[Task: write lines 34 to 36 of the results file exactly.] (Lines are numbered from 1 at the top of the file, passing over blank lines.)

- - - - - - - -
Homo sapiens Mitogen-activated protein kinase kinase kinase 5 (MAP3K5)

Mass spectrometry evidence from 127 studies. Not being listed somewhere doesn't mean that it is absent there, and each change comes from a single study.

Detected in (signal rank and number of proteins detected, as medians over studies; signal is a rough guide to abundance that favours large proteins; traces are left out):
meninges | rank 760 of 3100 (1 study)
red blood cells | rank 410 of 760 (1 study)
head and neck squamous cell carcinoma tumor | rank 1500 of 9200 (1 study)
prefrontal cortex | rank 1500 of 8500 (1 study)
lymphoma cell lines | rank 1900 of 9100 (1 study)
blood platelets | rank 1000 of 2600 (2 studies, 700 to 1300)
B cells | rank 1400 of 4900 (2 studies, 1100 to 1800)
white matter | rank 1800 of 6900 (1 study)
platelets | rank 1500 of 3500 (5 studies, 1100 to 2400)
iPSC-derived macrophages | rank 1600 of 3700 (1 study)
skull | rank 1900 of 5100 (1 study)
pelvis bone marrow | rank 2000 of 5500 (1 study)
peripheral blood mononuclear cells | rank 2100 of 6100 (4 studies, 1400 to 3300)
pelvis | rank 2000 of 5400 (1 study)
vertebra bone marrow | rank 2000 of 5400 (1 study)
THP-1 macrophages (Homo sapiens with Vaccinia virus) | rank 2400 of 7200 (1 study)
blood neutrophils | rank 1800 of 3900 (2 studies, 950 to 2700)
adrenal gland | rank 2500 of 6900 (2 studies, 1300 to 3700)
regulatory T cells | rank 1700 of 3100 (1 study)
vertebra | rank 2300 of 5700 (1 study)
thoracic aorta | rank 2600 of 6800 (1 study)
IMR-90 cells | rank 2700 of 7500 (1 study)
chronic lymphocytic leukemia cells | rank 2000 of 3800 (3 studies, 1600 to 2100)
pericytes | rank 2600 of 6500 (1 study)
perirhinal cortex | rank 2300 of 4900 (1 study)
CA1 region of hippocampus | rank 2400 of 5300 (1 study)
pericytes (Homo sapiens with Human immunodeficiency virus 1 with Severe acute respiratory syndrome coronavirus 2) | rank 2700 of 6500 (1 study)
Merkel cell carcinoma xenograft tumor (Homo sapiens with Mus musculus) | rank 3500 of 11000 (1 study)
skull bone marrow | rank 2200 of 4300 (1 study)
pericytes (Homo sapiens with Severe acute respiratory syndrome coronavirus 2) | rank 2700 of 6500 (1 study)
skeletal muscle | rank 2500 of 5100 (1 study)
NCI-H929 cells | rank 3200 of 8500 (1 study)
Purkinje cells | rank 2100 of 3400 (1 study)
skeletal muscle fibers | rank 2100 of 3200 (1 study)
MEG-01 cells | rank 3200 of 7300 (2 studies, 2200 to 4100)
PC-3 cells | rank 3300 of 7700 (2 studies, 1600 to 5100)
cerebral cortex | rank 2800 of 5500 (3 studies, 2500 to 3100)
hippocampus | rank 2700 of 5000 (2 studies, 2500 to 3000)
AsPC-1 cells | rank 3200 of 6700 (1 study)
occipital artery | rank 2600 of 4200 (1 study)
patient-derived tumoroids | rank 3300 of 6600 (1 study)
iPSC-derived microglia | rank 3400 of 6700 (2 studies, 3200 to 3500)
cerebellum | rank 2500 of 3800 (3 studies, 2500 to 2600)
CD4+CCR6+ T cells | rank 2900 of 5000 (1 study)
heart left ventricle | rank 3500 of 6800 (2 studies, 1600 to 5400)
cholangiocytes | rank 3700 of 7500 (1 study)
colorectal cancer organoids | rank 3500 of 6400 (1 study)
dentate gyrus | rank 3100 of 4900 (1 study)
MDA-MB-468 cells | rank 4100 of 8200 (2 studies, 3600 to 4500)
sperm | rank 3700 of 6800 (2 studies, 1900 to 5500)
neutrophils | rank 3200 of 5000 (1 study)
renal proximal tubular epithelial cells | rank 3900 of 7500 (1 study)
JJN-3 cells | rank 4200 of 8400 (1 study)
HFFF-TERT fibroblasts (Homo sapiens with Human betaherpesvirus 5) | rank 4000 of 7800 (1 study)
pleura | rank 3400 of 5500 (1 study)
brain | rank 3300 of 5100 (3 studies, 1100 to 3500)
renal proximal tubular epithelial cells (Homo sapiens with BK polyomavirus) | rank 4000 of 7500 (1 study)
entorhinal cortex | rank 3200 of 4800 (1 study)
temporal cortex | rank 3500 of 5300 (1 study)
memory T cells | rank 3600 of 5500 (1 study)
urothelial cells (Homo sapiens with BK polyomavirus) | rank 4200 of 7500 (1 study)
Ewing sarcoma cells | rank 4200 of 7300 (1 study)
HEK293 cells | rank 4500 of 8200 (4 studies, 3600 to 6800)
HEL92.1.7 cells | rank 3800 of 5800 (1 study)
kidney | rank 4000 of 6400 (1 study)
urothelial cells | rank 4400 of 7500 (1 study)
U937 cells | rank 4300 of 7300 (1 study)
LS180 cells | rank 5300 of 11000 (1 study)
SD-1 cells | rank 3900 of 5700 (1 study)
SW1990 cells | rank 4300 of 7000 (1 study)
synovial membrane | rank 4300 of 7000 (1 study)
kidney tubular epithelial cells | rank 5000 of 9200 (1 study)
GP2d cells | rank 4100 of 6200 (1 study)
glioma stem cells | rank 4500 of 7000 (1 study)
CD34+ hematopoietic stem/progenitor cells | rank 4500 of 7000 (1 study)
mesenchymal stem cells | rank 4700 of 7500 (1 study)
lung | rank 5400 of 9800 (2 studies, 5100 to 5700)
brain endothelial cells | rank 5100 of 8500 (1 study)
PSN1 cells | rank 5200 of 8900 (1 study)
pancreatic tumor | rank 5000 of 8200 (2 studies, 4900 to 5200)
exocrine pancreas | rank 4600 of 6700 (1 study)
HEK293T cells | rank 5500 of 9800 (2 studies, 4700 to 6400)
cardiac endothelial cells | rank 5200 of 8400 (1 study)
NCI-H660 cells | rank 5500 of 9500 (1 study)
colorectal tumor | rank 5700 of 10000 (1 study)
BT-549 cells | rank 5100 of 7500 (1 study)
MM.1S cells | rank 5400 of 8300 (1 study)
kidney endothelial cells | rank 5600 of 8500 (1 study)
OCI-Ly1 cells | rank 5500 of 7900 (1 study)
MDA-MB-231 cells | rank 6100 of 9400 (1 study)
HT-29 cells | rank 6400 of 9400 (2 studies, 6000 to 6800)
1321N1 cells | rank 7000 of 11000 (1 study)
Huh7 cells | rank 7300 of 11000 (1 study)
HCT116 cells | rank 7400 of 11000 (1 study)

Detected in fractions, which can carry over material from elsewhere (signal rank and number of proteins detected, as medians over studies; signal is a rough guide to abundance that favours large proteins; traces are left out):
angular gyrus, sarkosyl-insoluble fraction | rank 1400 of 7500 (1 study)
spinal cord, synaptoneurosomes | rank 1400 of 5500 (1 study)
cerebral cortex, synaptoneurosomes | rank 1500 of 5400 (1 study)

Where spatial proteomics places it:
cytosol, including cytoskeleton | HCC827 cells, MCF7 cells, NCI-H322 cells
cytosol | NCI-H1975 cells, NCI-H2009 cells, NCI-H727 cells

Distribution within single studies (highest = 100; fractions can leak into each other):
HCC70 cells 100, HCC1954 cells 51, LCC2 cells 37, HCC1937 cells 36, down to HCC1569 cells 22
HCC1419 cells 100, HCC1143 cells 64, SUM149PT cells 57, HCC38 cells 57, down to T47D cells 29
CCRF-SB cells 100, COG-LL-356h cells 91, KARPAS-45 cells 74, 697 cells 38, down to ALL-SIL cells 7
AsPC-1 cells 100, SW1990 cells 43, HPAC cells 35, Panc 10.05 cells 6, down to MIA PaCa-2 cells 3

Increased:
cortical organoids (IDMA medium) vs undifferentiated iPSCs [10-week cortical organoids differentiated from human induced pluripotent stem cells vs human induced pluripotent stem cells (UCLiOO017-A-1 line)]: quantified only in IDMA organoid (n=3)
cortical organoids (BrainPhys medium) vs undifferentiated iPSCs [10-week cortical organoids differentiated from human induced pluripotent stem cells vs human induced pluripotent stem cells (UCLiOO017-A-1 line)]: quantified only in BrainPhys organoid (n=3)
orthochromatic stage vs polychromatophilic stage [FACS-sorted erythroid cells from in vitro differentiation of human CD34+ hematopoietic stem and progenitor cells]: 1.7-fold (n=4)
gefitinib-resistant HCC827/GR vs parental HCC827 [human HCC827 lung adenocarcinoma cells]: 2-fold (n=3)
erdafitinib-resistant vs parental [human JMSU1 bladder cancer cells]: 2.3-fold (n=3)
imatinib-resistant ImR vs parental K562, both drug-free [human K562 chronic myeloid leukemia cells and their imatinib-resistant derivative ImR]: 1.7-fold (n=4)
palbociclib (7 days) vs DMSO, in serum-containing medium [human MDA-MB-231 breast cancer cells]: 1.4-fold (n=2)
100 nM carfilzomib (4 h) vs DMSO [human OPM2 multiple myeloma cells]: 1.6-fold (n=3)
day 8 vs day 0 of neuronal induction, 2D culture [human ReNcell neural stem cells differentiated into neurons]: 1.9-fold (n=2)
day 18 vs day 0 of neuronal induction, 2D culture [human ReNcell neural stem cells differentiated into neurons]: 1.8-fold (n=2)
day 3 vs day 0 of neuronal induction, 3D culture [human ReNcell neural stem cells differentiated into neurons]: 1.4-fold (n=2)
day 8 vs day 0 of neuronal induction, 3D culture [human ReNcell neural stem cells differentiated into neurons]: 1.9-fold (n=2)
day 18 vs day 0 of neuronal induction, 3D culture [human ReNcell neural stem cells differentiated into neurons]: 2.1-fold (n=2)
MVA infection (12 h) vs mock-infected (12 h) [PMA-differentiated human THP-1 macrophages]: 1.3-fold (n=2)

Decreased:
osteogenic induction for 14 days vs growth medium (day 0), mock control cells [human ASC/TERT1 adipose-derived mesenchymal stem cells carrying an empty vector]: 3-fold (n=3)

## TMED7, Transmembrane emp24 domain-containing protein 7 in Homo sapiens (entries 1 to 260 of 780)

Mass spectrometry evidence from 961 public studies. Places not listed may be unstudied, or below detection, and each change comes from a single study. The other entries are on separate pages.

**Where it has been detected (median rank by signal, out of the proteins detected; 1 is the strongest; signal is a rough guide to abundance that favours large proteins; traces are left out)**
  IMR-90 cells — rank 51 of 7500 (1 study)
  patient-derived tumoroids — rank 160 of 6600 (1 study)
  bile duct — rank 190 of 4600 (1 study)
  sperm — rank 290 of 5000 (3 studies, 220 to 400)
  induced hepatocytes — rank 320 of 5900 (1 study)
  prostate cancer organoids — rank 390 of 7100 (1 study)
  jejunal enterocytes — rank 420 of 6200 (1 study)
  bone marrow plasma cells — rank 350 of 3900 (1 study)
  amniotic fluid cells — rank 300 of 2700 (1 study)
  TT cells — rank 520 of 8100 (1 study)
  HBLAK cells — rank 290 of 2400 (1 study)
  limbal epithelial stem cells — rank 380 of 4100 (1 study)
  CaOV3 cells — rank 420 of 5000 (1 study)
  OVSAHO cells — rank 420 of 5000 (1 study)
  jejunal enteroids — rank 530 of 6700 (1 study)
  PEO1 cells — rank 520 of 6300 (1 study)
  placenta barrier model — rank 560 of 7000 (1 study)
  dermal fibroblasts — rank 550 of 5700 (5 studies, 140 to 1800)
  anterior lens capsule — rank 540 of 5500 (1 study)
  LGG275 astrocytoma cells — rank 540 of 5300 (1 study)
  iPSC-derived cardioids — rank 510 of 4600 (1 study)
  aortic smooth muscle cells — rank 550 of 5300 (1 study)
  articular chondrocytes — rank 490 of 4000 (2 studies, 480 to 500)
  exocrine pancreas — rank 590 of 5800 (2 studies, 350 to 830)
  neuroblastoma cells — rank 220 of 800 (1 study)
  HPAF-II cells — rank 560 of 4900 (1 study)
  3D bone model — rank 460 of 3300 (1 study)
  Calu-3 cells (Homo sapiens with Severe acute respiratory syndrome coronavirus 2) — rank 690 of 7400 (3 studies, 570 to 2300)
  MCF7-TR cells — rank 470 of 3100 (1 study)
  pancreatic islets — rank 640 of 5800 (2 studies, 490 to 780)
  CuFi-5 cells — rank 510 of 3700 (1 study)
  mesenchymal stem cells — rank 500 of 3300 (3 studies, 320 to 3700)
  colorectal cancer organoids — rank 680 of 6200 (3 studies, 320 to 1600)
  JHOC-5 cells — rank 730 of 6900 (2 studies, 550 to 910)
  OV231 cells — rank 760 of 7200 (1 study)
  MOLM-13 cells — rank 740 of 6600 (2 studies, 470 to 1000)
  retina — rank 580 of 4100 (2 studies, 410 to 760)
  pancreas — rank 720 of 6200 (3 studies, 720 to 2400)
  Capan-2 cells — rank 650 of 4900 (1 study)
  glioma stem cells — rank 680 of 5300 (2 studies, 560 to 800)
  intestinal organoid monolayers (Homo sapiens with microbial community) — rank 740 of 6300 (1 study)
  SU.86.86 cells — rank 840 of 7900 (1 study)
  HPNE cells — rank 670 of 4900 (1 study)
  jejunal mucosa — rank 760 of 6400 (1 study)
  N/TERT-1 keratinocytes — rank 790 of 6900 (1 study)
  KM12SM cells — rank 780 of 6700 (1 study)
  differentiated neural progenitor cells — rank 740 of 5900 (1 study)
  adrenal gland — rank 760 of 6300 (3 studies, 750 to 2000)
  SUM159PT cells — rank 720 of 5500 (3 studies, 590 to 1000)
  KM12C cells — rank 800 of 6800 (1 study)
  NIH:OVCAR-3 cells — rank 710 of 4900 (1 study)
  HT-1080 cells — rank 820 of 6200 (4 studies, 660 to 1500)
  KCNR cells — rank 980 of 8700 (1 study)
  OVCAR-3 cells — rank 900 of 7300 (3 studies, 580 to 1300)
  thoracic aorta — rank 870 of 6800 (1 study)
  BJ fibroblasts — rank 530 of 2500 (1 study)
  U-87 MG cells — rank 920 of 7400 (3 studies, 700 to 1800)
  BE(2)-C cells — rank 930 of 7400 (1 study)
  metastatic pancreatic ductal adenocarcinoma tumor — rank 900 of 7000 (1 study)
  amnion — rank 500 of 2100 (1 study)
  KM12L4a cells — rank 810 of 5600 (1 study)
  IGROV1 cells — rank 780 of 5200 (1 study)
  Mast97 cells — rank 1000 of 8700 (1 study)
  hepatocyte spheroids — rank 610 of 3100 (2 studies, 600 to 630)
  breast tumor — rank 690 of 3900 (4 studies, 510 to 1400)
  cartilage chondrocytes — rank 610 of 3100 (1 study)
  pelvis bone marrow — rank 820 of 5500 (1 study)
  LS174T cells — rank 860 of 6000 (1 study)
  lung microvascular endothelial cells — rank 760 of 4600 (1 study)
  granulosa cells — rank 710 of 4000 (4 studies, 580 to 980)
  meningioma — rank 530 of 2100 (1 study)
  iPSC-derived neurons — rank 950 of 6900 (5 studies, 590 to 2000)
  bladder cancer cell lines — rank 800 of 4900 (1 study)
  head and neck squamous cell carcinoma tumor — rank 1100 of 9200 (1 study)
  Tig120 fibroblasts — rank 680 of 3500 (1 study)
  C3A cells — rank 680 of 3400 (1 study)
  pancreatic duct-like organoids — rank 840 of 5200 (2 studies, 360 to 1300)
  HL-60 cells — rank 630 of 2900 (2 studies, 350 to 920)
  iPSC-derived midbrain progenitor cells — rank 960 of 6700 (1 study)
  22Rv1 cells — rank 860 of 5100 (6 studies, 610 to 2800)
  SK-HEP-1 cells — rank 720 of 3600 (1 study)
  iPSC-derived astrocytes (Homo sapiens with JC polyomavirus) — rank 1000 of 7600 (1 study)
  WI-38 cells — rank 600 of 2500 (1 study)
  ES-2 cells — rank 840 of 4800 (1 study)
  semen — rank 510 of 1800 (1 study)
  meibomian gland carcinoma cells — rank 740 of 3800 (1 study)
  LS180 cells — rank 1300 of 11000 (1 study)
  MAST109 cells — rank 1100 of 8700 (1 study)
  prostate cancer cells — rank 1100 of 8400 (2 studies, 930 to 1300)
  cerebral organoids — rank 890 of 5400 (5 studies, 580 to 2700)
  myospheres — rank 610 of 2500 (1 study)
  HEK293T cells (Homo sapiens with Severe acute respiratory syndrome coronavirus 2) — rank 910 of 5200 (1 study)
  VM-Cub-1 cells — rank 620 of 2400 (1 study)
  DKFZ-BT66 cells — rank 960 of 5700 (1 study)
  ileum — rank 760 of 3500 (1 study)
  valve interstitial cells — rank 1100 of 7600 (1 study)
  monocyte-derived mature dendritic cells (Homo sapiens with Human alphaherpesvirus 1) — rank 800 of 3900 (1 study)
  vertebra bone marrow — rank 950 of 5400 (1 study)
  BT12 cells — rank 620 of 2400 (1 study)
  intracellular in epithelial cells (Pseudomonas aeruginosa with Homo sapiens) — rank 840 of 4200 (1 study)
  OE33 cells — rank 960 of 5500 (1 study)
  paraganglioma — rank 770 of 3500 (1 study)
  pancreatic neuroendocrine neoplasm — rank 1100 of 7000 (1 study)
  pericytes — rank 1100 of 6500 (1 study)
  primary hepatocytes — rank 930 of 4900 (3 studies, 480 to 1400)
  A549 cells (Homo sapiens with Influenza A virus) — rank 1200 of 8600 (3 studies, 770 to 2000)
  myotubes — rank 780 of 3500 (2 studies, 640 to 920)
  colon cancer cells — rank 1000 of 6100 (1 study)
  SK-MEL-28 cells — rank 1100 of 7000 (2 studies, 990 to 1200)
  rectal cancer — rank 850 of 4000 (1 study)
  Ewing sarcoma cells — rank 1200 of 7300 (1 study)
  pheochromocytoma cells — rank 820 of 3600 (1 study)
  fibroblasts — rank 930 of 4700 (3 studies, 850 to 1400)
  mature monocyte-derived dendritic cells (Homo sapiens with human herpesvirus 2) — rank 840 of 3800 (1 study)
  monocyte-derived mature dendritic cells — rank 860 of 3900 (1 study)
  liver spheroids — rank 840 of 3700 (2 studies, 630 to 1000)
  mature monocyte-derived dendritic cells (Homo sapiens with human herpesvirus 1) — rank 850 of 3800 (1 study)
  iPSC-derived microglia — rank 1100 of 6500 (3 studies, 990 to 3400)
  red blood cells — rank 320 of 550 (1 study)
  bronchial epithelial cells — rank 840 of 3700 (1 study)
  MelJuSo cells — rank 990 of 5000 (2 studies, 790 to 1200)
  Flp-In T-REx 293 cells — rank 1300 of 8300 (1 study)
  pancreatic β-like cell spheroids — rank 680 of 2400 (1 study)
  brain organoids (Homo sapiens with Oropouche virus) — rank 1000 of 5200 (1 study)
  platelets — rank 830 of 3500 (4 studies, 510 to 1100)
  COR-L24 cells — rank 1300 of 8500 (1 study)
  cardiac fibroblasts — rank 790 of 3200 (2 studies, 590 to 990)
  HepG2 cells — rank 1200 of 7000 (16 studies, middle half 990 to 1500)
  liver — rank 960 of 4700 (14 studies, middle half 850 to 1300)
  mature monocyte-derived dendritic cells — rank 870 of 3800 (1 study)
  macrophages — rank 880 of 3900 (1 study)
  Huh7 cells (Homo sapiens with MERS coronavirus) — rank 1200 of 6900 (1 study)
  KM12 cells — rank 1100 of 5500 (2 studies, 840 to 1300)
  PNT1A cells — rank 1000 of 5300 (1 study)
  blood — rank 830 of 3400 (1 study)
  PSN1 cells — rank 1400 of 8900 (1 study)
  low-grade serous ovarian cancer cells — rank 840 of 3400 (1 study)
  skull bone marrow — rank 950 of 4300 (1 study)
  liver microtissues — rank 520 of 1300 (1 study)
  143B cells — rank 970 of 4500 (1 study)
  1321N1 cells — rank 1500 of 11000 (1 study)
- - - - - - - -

skeletal muscle | rank 2500 of 5100 (1 study)
NCI-H929 cells | rank 3200 of 8500 (1 study)
Purkinje cells | rank 2100 of 3400 (1 study)